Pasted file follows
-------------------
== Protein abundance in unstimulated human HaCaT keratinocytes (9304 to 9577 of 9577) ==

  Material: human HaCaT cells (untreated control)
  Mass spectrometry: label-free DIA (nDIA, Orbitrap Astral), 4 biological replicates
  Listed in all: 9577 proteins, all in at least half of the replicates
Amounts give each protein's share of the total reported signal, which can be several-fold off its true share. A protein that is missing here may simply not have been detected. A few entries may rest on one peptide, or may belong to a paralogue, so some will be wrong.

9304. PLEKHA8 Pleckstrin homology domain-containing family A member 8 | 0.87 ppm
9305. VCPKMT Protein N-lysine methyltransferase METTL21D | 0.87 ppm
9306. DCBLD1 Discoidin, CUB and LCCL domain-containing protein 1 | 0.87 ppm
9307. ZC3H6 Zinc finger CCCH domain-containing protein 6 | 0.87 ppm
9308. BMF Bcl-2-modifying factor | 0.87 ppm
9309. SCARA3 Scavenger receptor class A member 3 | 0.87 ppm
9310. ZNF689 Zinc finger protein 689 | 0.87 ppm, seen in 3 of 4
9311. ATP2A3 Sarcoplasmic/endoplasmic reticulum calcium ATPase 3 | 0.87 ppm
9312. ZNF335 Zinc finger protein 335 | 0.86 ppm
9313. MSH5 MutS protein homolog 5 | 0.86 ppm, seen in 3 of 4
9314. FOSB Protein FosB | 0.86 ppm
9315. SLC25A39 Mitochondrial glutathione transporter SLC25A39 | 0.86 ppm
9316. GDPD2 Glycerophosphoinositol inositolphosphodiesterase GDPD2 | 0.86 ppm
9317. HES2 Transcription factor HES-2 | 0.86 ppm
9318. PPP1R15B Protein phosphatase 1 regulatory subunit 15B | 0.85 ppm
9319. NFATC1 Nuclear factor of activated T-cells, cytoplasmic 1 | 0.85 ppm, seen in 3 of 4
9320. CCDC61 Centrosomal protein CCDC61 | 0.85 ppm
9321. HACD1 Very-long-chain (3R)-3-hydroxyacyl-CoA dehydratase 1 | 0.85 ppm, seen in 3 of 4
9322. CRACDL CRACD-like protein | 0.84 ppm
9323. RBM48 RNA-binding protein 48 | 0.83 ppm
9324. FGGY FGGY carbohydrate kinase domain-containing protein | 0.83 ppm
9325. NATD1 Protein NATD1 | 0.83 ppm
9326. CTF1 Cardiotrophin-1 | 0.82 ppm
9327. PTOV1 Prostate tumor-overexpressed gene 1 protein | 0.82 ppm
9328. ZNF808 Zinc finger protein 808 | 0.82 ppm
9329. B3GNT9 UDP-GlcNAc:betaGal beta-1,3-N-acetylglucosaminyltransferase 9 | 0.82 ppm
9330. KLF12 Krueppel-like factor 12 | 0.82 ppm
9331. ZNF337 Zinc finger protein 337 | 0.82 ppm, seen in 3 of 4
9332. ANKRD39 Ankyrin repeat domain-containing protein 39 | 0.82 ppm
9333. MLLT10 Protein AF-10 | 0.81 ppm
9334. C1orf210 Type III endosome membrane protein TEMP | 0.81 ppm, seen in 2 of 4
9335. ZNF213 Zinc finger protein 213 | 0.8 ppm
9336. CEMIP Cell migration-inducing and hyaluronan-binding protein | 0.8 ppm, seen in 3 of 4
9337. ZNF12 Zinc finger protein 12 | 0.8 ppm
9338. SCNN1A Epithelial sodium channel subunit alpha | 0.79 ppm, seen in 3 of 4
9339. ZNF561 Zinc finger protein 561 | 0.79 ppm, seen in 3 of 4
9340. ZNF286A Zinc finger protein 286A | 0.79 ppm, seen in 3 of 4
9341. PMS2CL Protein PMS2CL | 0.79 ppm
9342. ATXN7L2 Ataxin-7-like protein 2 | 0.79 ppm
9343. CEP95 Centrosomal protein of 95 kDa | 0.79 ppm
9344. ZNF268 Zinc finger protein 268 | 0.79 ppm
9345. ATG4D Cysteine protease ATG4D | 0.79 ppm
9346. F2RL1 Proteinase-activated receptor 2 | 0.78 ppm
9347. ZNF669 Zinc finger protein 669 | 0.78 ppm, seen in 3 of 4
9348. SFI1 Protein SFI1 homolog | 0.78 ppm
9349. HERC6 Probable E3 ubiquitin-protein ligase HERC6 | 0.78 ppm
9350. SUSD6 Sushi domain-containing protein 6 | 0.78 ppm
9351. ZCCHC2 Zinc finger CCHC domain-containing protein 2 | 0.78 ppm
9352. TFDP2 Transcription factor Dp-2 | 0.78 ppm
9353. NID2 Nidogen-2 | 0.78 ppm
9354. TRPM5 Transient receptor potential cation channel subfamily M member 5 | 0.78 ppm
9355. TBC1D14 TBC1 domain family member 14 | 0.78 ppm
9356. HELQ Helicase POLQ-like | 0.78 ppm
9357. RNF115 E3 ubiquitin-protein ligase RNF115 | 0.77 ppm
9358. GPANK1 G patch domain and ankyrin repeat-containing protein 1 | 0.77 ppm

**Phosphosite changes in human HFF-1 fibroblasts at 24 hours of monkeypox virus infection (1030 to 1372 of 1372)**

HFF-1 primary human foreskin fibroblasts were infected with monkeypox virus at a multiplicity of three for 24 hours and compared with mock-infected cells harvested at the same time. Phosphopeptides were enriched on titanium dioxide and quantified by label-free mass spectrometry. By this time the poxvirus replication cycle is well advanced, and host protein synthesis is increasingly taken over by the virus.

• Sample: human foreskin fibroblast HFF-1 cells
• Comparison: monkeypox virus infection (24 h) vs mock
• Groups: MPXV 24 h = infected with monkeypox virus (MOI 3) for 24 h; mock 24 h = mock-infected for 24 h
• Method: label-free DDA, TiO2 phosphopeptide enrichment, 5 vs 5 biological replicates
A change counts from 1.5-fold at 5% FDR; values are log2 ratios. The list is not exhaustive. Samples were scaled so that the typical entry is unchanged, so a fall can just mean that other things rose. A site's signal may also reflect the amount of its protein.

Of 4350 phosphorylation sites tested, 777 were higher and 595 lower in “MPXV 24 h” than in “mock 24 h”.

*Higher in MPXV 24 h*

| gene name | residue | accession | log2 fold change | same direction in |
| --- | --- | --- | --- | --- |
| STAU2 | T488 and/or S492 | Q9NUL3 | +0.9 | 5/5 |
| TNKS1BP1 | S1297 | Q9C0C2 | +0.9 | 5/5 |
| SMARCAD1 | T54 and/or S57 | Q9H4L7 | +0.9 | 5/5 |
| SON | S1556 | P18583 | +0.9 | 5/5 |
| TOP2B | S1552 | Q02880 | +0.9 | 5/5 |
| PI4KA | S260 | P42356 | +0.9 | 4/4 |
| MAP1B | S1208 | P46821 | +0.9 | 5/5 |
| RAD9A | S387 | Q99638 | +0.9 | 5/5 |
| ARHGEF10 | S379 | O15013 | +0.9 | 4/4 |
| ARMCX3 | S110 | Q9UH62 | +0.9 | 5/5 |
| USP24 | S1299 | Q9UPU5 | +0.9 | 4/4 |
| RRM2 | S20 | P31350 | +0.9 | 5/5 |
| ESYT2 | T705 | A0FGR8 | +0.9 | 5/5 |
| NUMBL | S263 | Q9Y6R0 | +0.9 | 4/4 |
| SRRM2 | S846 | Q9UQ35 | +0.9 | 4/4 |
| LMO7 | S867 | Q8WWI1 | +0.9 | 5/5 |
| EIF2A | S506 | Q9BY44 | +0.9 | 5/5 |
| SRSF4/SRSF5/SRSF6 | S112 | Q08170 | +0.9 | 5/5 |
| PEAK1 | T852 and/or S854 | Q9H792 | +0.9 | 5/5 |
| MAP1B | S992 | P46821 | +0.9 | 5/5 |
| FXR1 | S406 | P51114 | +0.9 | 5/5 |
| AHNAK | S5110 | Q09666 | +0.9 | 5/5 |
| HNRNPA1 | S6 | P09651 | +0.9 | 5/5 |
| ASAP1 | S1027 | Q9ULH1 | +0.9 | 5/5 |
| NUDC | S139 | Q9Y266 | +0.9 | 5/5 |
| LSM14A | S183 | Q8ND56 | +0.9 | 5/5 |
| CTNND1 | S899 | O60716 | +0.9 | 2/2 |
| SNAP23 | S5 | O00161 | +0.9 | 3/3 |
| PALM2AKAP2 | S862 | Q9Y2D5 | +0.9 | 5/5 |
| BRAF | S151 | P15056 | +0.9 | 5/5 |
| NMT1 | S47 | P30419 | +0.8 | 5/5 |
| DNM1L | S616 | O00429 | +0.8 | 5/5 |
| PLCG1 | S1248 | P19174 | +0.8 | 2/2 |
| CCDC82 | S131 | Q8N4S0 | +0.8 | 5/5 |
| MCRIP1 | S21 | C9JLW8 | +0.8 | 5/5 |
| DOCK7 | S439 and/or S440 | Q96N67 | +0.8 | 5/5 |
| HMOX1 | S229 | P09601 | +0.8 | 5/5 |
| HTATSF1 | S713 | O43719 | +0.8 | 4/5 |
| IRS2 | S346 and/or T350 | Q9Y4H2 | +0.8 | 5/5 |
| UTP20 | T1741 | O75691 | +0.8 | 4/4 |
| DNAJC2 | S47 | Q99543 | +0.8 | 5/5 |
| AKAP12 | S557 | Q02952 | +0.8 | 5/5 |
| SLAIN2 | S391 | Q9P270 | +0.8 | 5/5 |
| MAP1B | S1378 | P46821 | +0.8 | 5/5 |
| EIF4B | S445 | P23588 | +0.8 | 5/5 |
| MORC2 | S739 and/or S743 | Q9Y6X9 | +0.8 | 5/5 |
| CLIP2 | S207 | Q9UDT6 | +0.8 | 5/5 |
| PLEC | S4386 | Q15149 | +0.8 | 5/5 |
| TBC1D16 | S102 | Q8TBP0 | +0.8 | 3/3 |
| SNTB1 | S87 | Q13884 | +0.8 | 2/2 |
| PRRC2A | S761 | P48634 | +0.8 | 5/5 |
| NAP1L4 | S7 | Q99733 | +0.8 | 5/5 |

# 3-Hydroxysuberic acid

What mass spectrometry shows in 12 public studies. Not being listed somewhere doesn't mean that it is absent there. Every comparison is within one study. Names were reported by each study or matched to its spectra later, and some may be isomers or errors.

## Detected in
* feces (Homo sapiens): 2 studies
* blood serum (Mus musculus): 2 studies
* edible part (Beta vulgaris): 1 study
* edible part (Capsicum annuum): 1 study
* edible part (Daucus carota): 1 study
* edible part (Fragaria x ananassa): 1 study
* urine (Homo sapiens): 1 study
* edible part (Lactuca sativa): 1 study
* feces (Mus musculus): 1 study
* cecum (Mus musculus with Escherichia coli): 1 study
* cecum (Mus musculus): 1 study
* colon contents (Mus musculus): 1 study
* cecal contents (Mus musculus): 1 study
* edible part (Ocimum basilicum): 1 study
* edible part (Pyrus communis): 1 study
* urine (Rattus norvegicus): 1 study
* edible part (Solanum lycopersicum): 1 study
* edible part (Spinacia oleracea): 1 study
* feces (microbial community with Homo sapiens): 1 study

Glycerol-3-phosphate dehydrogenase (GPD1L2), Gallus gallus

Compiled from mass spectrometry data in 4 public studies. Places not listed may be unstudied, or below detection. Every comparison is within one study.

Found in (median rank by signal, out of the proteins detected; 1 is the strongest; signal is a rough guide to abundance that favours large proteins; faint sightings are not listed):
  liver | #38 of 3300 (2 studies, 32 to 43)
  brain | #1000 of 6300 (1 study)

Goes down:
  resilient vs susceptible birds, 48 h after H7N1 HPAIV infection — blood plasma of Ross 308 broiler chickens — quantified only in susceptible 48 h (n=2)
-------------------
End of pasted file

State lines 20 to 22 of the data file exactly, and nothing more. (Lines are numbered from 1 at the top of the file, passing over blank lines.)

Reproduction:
9318. PPP1R15B Protein phosphatase 1 regulatory subunit 15B | 0.85 ppm
9319. NFATC1 Nuclear factor of activated T-cells, cytoplasmic 1 | 0.85 ppm, seen in 3 of 4
9320. CCDC61 Centrosomal protein CCDC61 | 0.85 ppm